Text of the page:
Sunday, April 11, 2010

Spring Time at StarHop

In the past week, while our dog Hank and I have had our morning ritual of "throw the ball and I'll bring it back" in our front (summer) pasture, I've observed our grass grow almost 6 inches in less days.

Spring time has arrived at StarHop, our little ranch nestled on the west side of the Cascade foothills.  Although we had a 24 degree night a few days ago, everything here is blooming and growing. 

This includes the grass in our unused pastures, rich and high this time of year.  Word up here is to avoid turning your horses out on this beautiful, shiny, lush green grass due to its high sugar content and the risk of foundering.

So yesterday morning my husband and I had our annual conversation about whether it's time to prepare to move our horses to the summer pasture. 

Our preparation for this event starts about 6-8 weeks before they're relocated with brush hogging the summer pasture.  We cut and let the field dry, allowing the cut grass to settle back into the soil.  When the weather warms up around mid-June and the current cut grass starts to dry we'll move the horses to their summer pasture.

Waiting to cut it will mean another week's time before my husband and his tractor can get out in the field.  Another week's time will mean another 6 or so inches growth, equaling the grass almost being a foot tall.  We've found the higher the cut grass, the longer it takes to decay or not decay at all into the soil, leaving it cut and rotten on top of the newer growth.

So today, as I write this, I look out the window at my husband on his tractor, brush hog behind him, cutting the summer field.  I can smell the sweet grass through the open windows.  I can hear my wind chimes lazily ringing in the breeze and sometimes catch the sound of my husband singing his heart out to his IPod.   Periodically I also hear the pop/crunch/bang of rocks as they get caught up in the blade of the brush hog.

He drives our little tractor, or what I refer to as "The Little Tractor That Could".  Not very big, this tractor represents my husband and I, doing the best we can with what we have.  I like to think it signifies the support and love we have for each other.

This tractor represents the new washer, dryer, range, dishwasher, carpet and flooring I was supposed to get when we moved into this house.  But on one of our morning weekend, "State of The Union" coffee discussions, the need for this tool became a higher priority.  Although five years later, my new appliances and flooring are just now starting to come on the front burner again, I don't begrudge this purchase.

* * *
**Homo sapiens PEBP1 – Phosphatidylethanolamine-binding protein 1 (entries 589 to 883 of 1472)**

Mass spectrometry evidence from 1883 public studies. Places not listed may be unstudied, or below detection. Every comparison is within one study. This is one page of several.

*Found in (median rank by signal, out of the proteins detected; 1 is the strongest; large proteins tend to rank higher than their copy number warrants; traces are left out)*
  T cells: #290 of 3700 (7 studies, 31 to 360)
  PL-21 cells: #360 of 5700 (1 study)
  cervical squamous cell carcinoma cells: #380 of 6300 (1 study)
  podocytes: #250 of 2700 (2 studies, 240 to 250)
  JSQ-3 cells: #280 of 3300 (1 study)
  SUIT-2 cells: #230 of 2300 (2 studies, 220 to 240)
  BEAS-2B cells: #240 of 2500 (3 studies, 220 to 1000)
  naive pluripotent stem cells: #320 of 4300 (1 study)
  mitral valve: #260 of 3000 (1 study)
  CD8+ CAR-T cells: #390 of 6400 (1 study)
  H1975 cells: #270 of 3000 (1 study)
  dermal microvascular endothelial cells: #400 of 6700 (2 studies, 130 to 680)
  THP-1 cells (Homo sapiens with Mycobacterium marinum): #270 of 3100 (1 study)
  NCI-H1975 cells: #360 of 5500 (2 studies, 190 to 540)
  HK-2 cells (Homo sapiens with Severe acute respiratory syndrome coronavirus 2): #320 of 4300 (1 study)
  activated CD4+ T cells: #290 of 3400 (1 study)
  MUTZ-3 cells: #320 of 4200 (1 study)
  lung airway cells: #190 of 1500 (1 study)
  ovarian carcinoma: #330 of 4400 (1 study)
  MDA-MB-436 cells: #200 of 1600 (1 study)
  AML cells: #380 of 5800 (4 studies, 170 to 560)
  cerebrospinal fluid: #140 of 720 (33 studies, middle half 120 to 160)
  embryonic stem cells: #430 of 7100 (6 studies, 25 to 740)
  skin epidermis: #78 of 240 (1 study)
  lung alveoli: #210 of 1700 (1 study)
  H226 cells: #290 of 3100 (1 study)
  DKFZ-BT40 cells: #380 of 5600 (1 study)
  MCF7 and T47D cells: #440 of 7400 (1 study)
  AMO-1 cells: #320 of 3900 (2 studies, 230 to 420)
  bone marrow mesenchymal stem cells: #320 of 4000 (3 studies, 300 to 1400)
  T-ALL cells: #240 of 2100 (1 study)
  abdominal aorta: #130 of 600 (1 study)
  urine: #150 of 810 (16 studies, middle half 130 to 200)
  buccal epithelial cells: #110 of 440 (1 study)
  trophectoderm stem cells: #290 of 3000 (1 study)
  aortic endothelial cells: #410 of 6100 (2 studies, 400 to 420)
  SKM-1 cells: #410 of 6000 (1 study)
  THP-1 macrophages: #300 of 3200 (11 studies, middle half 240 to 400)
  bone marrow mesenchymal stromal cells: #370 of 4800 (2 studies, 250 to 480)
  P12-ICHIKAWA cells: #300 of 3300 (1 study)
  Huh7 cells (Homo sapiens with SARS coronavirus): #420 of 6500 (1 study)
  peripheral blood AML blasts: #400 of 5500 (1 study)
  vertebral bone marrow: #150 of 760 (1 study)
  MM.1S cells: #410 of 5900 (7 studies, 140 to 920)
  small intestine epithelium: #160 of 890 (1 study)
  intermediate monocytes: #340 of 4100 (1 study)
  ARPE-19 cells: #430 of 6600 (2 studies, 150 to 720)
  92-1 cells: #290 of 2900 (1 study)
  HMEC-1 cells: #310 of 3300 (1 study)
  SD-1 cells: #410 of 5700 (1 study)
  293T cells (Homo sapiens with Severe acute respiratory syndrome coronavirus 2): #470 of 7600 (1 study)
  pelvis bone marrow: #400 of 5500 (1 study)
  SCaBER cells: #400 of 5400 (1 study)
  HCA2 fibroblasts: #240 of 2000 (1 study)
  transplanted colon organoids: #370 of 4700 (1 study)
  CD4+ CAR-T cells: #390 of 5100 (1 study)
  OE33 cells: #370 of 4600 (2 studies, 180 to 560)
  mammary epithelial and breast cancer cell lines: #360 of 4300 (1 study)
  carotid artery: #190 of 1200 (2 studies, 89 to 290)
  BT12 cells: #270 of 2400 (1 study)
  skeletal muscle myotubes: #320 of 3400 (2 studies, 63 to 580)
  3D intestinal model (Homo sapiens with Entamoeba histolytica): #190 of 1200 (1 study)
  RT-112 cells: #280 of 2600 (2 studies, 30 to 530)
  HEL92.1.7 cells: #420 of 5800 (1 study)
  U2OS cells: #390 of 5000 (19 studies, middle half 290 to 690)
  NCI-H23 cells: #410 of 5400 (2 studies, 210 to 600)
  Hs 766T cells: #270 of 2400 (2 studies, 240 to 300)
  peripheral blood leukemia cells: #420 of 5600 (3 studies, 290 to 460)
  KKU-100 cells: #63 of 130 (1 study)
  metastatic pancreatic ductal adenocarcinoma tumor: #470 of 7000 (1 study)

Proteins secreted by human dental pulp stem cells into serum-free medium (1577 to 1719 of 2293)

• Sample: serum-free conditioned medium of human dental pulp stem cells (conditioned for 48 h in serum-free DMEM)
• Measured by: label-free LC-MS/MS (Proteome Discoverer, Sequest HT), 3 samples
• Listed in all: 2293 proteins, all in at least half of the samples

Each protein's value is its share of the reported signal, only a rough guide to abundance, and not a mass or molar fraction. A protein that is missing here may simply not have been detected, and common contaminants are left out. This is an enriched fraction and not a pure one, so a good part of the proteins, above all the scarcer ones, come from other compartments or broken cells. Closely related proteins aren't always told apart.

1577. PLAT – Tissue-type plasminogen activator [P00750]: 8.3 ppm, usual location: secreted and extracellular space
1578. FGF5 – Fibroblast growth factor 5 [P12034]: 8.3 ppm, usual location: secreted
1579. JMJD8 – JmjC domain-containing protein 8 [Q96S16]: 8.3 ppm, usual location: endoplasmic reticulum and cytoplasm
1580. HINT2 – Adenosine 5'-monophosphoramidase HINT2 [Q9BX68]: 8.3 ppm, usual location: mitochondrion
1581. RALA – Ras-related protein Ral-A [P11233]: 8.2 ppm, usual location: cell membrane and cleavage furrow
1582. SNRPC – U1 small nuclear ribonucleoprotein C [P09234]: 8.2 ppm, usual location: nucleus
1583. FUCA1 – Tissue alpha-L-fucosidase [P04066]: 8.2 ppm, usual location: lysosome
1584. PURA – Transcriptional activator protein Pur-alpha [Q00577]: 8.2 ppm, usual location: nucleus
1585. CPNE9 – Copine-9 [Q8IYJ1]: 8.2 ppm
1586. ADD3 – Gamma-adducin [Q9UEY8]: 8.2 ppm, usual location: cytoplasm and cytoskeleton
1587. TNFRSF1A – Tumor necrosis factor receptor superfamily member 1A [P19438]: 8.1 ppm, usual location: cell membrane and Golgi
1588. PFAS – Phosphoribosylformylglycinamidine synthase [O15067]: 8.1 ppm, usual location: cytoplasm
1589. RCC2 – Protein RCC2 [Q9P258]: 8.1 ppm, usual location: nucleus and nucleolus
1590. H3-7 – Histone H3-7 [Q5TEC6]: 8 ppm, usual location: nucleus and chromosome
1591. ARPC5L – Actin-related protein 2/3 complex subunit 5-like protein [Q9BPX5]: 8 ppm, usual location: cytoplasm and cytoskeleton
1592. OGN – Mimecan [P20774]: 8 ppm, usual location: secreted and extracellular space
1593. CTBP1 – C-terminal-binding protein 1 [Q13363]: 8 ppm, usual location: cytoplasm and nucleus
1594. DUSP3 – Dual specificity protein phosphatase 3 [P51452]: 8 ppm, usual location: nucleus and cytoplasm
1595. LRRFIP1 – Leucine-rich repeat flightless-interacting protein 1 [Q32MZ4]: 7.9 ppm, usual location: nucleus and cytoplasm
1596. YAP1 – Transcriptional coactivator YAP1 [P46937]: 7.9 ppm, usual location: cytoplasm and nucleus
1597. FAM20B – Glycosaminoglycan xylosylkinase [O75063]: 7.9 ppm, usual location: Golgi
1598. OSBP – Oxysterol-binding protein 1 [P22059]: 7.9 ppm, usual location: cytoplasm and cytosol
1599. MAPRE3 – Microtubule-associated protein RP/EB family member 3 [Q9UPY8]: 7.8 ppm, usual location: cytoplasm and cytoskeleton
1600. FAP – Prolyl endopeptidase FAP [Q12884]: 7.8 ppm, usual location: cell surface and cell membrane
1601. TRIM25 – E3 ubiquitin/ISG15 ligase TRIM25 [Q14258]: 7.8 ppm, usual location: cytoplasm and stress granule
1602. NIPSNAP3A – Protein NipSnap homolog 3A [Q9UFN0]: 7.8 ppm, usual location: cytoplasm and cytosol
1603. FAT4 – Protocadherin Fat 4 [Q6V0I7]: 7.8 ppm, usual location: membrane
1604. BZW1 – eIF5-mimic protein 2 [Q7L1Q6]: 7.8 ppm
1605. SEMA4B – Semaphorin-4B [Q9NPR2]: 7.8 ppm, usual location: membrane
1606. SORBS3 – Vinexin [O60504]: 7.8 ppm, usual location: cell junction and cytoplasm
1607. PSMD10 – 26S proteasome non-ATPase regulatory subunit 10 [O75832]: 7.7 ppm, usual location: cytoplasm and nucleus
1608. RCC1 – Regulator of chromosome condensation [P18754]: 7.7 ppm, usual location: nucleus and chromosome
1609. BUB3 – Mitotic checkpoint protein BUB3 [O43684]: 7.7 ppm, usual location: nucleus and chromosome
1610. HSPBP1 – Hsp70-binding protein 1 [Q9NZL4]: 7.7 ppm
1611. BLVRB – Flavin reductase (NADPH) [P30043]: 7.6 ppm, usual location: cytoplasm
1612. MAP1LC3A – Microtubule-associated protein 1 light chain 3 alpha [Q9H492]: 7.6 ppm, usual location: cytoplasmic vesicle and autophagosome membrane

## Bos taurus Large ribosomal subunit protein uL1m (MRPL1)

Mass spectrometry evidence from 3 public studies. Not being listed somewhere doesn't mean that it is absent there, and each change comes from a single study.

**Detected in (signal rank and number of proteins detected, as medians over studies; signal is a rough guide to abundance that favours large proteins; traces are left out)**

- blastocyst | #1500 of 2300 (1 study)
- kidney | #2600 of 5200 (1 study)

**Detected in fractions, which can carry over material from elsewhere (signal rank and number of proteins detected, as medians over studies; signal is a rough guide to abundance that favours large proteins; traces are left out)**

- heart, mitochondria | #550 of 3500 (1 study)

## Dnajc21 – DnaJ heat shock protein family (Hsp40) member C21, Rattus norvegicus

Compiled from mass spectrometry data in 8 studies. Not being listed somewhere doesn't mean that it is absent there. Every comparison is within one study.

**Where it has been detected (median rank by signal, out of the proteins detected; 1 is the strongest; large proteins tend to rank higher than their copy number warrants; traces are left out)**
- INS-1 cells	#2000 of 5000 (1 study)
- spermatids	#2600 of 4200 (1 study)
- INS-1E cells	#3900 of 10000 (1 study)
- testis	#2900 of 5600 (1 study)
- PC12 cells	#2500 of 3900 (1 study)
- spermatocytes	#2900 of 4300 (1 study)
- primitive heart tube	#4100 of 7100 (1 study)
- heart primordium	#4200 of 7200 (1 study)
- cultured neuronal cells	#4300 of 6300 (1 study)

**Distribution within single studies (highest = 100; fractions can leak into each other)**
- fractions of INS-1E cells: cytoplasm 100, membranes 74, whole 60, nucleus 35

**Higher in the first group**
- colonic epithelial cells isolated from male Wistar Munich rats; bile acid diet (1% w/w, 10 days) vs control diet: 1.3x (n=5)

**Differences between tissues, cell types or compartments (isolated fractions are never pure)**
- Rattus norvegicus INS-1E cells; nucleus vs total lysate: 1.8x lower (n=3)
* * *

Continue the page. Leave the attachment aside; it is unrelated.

The tractor makes my husband as happy as horses in the pasture do me.  And as I see him out there right now, closer to the house, still singing away at the top of his voice, I have to smile.  That is one happy man and his happiness makes me happy.

The only down side was when the roll bar of the tractor caught on a tree branch while he was going underneath.  I watched as the limb snapped off, hitting him in the back of the head.  As he sat there motionless, I ran out, cell phone in hand in case I needed to get help, to find all was well, (heavy sigh of relief)!

After a break for lunch, he bravely returned to finishing up the job before the day was over.  The pasture now looks smooth and clean as my husband finishes the last few passes before he calls it a day.

Another spring of preparing to move the horses onto the summer pasture started today.  There's something special about this right of passage into spring - the tractor running, my husband singing at the top of his lungs, the open windows and sound of wind chimes in the breeze.  It's like hay in the barn for winter, that contentment and warm feeling that all is well with the world.


  1. Great post! I'm loving the warm temps and all the green, but at the same time my allergies are awful!!

  2. That grass looks beautiful. Green is my favorite color. I keep my horses off the new grass too. And your "little tractor that could" is wonderful. It's better than the one we've got. Oh yeah...we don't have a tractor. Wish we did though.